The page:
Stacks of envelopes sit in an office at the Hillery Company in Groton waiting to be sent to thousands of addresses across the country. States are handwritten on top of each envelope including Pennsylvania, Missouri, Kansas, Nevada and everywhere in between.
"This started out small," said Joe de la Cruz, vice president of the Hillery Company, a metal fabrication shop. "Sometimes it is the little things."
The envelopes are waiting to be filled with thin aluminum strips.
About two weeks ago, de la Cruz said that his wife's friend asked if the company would be able to cut metal nose strips for homemade face masks. Tammy de la Cruz, Joe's wife, used to work in a hospital and her friend is a current healthcare worker. She wanted to use the strips to make the homemade masks more secure.
The team at the Hillery Company immediately started working. They took a metal strip off of an old N95 respirator, measured it and copied the design. Tammy was able to deliver 50 nose strips to her friend later that day that would later be sewn into homemade face masks.
"It is people helping people," said Tammy de la Cruz.
The Centers for Disease Control and Prevention is recommending that every American wears a cloth face mask to slow the spread of COVID-19. The CDC is not recommending the general public wear surgical masks or N95 respirators. Those face coverings are critical resources and need to be reserved for healthcare workers, according to the CDC.
De la Cruz explained that the cloth face masks are not as effective as they can be if they are not secure, allowing for air to enter through gaps by the nose.
After that first delivery of nose strips, Joe de la Cruz, who is also a democratic state representative, made a Facebook post about the nose strips. The post reached thousands.
As of Tuesday, about two weeks after their first donation, Hillery Company has received requests from nearly 3,000 people across the country for 45,000 metal nose strips.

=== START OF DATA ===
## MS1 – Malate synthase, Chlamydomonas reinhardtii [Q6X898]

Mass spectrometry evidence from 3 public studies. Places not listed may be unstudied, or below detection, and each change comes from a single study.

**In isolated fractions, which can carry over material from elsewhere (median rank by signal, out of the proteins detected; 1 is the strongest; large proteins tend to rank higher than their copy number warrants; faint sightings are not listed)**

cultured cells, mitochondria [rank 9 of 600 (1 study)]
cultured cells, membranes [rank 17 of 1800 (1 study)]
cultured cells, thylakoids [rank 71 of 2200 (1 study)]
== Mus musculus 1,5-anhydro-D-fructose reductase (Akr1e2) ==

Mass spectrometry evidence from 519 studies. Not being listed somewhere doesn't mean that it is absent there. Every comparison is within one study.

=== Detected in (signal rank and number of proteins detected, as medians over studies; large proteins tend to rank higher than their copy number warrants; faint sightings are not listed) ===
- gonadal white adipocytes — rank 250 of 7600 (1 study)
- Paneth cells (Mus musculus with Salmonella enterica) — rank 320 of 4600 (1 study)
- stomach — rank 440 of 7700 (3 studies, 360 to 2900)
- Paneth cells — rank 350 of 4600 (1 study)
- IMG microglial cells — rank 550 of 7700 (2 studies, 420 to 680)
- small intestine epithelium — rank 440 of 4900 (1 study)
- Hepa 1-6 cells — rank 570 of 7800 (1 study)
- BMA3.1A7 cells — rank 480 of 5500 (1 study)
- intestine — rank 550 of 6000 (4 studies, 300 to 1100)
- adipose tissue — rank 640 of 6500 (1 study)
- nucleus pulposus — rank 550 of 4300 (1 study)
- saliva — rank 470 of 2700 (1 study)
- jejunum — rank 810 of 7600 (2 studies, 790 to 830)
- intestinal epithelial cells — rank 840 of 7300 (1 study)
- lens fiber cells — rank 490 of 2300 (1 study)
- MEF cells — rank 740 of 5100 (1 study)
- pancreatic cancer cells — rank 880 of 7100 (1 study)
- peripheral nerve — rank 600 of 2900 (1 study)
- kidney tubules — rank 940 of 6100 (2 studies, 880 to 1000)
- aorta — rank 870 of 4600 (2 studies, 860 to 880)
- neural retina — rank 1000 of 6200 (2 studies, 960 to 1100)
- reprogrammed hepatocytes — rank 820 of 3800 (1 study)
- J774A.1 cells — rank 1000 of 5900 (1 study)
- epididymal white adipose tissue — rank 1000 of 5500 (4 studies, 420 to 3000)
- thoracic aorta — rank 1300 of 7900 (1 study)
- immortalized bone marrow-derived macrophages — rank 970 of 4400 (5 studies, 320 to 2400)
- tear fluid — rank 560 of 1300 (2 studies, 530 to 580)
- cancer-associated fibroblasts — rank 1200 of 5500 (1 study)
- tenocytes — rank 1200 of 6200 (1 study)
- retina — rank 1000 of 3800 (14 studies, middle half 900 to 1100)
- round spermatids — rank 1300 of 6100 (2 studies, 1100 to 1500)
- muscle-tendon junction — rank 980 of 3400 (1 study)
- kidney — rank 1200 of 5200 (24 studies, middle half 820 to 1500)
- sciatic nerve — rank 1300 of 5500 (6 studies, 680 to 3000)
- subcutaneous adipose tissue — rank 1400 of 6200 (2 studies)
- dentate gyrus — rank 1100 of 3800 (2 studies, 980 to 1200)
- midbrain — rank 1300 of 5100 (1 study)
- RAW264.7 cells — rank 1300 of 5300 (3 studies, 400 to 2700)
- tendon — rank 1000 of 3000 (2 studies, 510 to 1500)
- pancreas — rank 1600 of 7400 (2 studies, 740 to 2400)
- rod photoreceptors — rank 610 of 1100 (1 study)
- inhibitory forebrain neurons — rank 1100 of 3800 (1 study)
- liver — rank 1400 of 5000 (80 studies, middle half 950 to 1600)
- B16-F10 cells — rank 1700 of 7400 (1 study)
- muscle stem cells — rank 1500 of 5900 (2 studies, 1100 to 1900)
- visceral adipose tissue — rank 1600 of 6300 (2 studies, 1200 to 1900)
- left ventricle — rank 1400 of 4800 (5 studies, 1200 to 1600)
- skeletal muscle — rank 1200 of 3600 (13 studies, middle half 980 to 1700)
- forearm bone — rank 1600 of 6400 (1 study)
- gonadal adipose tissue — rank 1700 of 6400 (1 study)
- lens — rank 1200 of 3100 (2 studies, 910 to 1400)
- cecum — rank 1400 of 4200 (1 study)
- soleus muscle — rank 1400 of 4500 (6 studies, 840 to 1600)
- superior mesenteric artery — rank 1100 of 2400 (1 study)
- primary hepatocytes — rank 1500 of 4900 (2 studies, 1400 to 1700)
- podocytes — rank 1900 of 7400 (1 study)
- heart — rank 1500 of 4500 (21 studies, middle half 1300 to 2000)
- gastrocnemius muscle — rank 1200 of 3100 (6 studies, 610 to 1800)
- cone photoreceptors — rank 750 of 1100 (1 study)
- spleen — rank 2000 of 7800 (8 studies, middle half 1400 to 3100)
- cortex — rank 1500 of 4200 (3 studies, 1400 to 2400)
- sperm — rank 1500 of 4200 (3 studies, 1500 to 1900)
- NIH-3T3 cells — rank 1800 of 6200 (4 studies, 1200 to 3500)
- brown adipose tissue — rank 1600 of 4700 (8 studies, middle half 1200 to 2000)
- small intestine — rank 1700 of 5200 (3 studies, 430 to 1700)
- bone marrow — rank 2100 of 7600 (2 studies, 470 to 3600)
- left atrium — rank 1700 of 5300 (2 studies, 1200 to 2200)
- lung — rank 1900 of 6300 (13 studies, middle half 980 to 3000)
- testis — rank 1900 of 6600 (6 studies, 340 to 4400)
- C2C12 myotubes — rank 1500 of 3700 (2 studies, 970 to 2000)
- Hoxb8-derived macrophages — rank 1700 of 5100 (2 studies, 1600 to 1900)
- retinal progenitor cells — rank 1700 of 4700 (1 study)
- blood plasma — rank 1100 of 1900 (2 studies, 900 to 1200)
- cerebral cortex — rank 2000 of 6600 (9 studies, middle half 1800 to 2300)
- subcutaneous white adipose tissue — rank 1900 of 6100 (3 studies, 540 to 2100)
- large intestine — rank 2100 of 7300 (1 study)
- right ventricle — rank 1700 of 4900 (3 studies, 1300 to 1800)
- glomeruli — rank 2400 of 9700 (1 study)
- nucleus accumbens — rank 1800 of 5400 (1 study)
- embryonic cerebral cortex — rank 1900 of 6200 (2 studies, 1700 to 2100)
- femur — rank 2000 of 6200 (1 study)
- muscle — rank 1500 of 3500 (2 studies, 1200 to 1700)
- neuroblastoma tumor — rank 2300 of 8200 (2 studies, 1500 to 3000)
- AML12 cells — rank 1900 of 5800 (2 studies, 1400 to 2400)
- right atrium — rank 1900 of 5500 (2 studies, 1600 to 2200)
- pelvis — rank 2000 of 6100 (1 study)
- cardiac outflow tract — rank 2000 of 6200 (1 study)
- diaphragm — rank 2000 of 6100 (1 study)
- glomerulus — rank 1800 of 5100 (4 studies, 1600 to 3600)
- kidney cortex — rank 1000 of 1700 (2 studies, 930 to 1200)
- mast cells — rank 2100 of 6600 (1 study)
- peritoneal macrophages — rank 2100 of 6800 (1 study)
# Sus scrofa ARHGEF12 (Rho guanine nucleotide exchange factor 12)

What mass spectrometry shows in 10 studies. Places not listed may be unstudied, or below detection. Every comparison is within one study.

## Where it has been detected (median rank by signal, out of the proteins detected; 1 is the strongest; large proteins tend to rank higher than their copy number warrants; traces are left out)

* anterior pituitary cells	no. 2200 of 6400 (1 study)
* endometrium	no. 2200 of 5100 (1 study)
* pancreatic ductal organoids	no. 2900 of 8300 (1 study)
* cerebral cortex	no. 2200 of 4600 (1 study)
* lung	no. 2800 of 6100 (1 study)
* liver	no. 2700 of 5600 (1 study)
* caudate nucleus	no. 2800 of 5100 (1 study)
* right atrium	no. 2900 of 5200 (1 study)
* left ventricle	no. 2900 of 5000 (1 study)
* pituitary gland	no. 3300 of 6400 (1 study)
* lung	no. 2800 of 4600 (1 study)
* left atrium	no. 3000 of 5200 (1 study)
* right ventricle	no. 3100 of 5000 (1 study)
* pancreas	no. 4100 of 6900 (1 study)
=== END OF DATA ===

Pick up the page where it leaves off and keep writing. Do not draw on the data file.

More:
"It has to be an all hands on deck situation," said de la Cruz.
Hillery Company has been assisted by other local shops in the area who donated some strips, according to de la Cruz. Their vendor out of Waterbury also donated sheets of metal. Volunteers spent days at the shop labeling envelopes and helping to ship about 500.
The requests for strips are organized in a spreadsheet. A lot of requests are coming from sewing groups who are making the homemade masks, but some of the requests are coming from healthcare workers who say they do not have access to the proper personal protective equipment (PPE).
"It is concerning to me that our healthcare workers are not protected at this point," said Tammy.
The team is working to fulfill all of their current requests for donations from across the country, but they did disable their online order form and will not be taking any additional out of state requests until they can ship all of the orders.
The SMART (Sheet Metal Air Rail Transportation) International Union is now stepping in to offer Hillery Company some relief. De la Cruz reached out to the union to see if they could help bring more sheet metal workers into the fold to make the nose strips for their local areas.
As of Tuesday afternoon, SMART has an order form for nose strip requests. They will then forward each request to the SMART union members closest to the requester.
"If everyone does that in their own little corner of the universe, we are going to take care of this problem really quick," said de la Cruz.
De la Cruz said that his team will still take new requests from anyone local to the Hillery Company who can drive to pick up the strips.